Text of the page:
Milo Ventimiglia ‘Okay’ After Warner Bros. Told Him He’s ‘Too Old’ to Play Batman

Marc Malkin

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Milo Ventimiglia has dreams of being a superhero.

At least he did earlier this year when Warner Bros. was searching for a new Batman. The “This Is Us” star threw his name in the Gotham ring for the much-coveted role.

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“Do I see myself in a cape and cowl?” Ventimiglia asked when talk turned to superhero franchises during his appearance on today’s “The Big Ticket,” Variety and iHeart’s movie podcast.

He certainly did, but “Warner Brothers didn’t,” Ventimiglia said. “They said, ‘Ventimiglia, you’re too old.'”

The studio announced in May that the new Batman will be 33-year-old Robert Pattinson. Ventimiglia, 42, insists he has no hard feelings.

“It’s okay. It doesn’t matter,” Ventimiglia added. “By the way, I’m kind of busy.”

He sure is. In addition to recently picking up another Emmy nomination for his work on “This Is Us,” his new movie “The Art of Racing in the Rain” hits theaters on Aug. 9.

Based on the best-selling novel of the same name and directed by Simon Curtis, Ventimiglia stars in the film as Denny, a race car driver who faces tragedy after getting married (Amanda Seyfried plays his wife) and becoming a father.

Denny is a simple guy who loves his cars, wife, kid and his dog. “He’s not a complicated man,” Ventimiglia said.

That dog is Enzo. Serving as the film’s narrator, Enzo (voiced by Kevin Costner) believes he will be reincarnated as a human.

“He understands that he’s a dog so what he’s pretty much trying to do is soak up as much of humanity from this man and his family as he can so in his next life when he is a human being, he can apply everything and be the best human being,” Ventimiglia said.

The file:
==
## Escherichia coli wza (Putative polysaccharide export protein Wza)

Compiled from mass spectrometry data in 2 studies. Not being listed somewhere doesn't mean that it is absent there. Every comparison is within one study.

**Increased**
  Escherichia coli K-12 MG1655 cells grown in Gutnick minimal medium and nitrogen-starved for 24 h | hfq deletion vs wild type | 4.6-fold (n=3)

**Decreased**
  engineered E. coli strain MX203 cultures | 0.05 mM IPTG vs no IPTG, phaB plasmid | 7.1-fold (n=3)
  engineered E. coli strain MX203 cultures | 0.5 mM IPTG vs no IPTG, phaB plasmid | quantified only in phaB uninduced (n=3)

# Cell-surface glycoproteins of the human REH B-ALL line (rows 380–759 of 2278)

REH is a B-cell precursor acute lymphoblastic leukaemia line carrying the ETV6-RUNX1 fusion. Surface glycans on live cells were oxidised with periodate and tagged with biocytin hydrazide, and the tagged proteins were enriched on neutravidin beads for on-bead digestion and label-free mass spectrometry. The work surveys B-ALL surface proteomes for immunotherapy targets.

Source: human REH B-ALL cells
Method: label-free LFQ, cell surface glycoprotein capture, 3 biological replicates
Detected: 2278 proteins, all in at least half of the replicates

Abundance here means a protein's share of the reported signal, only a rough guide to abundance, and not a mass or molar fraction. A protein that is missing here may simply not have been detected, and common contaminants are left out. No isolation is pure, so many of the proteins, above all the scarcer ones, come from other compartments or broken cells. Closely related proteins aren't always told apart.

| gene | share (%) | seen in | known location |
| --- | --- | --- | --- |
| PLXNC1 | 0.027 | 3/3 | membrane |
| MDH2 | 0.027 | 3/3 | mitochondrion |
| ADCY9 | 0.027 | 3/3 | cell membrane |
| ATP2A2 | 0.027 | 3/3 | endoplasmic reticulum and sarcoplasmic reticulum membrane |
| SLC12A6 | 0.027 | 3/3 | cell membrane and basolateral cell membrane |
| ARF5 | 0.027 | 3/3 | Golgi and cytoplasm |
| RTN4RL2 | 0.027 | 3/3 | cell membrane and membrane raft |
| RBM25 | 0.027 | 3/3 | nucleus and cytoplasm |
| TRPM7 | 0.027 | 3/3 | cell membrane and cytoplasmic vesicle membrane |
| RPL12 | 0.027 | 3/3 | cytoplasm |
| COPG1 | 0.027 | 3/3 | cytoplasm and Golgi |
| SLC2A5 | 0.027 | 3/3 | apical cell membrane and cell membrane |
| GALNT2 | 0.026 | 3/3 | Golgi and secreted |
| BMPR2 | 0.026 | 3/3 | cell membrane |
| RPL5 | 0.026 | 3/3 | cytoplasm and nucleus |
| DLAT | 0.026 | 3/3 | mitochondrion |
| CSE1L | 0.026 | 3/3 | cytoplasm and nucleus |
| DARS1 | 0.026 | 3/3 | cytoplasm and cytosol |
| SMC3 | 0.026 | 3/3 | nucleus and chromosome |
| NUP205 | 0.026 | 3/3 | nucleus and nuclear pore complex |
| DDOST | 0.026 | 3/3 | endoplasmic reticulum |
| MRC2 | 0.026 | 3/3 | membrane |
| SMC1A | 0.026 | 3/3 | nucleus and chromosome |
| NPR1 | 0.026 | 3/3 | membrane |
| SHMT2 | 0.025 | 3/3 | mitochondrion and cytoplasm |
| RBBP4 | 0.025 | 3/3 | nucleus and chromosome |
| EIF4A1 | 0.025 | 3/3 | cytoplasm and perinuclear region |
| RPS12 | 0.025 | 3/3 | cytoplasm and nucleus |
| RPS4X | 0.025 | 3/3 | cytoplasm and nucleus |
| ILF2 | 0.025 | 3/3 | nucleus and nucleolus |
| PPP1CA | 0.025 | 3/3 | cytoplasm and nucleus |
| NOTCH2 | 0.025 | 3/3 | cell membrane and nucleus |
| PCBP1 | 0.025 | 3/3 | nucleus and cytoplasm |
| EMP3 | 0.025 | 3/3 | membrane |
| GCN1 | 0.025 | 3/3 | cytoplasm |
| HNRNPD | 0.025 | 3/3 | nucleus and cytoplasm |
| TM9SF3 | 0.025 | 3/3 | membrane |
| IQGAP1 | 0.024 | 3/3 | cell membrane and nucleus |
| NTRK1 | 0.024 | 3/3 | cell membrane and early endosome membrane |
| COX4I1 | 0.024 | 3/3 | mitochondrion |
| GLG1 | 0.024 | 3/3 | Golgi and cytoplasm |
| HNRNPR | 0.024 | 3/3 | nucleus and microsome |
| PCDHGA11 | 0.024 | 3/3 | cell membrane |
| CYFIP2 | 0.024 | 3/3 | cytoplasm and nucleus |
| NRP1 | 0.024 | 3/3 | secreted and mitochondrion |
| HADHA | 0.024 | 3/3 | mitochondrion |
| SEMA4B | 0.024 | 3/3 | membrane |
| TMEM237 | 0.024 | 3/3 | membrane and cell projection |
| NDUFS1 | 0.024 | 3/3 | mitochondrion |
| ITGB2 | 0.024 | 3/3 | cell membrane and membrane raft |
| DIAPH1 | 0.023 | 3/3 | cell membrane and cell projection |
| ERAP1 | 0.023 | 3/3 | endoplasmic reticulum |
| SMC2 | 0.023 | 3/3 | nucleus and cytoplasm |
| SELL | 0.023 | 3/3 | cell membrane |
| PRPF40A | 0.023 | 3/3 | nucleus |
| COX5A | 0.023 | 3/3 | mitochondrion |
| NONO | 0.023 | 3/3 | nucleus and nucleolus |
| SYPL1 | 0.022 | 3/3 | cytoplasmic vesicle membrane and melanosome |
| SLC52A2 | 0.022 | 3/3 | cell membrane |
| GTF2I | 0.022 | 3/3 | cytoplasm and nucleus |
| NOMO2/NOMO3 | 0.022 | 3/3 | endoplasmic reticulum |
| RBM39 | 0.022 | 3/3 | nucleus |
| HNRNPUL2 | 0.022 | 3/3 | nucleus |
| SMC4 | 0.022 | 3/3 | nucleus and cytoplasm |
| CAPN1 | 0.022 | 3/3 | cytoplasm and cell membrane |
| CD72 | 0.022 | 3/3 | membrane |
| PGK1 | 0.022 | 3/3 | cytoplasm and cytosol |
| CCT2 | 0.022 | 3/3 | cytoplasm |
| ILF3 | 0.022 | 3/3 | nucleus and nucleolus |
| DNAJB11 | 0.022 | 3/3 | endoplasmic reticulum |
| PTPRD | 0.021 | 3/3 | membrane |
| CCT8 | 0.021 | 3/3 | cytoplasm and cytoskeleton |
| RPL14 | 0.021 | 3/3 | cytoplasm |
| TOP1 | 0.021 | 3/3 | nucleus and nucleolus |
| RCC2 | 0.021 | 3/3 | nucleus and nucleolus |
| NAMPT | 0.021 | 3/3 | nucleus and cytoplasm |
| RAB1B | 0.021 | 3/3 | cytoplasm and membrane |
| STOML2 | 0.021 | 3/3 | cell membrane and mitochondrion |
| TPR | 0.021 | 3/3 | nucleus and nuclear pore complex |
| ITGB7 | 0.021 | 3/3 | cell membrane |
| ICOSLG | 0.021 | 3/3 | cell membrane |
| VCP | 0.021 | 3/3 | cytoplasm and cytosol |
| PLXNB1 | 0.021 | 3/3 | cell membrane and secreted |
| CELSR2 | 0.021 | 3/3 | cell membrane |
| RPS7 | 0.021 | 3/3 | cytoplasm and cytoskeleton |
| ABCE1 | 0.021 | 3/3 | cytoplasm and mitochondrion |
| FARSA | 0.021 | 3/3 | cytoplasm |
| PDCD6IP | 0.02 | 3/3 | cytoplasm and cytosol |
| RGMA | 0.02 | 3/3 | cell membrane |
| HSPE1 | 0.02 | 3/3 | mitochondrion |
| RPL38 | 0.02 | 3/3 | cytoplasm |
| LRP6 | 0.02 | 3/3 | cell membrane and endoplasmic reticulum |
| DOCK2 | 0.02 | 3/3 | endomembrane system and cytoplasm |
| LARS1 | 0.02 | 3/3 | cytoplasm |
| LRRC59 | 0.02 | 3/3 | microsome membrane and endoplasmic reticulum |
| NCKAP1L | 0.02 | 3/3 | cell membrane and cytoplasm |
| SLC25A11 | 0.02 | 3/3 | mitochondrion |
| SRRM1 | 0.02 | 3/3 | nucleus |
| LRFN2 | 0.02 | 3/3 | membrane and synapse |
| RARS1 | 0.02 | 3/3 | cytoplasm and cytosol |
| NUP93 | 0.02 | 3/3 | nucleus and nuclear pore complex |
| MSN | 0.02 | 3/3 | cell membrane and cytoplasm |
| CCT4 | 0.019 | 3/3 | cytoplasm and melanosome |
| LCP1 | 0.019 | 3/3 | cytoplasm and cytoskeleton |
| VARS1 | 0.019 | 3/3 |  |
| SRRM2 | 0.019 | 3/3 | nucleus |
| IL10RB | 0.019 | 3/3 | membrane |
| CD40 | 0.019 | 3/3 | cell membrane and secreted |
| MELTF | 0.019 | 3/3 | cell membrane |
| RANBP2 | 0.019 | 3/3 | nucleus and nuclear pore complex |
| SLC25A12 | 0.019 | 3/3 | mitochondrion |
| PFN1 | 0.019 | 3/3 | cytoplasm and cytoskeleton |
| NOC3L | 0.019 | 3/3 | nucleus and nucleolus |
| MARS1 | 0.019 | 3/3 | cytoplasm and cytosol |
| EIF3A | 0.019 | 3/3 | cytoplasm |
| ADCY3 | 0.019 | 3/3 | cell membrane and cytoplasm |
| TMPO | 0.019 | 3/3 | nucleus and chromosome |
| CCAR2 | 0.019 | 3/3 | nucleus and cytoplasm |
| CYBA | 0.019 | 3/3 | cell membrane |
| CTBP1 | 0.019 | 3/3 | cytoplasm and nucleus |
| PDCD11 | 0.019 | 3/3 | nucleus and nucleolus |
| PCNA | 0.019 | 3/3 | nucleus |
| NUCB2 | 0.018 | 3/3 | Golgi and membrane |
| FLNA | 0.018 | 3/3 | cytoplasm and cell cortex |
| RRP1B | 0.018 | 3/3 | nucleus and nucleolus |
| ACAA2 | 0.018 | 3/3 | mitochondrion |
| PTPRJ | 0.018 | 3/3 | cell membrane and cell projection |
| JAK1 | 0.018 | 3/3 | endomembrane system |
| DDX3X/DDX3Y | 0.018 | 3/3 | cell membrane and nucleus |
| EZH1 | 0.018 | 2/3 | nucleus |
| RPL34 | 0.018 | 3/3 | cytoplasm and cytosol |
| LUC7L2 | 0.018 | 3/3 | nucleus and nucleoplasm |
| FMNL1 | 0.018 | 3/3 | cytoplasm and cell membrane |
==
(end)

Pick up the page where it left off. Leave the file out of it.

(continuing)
Milo Ventimiglia photographed exclusively for Variety’s “The Big Ticket” podcast
Alex Gitman for Variety

Ventimiglia will walk into the Emmys next month as a third-time nominee. He admits he’ll be prepared with some notes for an acceptance speech. “I may be standing up on a stage, I may be sitting in the audience,” Ventimiglia said. “I try not to get too far ahead but also be respectful to the group of people that are assembled there. It’s like go up and know what you’re going to say and know what you’re going to say in 45 seconds and then move on.”

He’s bringing his parents for the first time after they didn’t take him up on the offer in previous years. “I got nominated [and] of course they’re one of the first calls,” Ventimiglia said. “I called mom and dad and I’m like, ‘Hey…’ and I was just about to say, ‘You’re going. You’re going this year. I don’t care what you say’ and my dad goes, ‘Oh, hey. We want to go this year.’ I’m like, ‘Oh, now is the year, pop? You’re not holding out for the Oscars anymore? These are the TV Oscars!’”

You can listen to my full interview with Ventimiglia below to find out what he told me about crying during “Once Upon a Time in Hollywood,” when insecurities and self-doubt get the best of him and Seyfried’s off-camera dirty jokes. “The Big Ticket” can be found at iHeartRadio or wherever you find your favorite podcasts.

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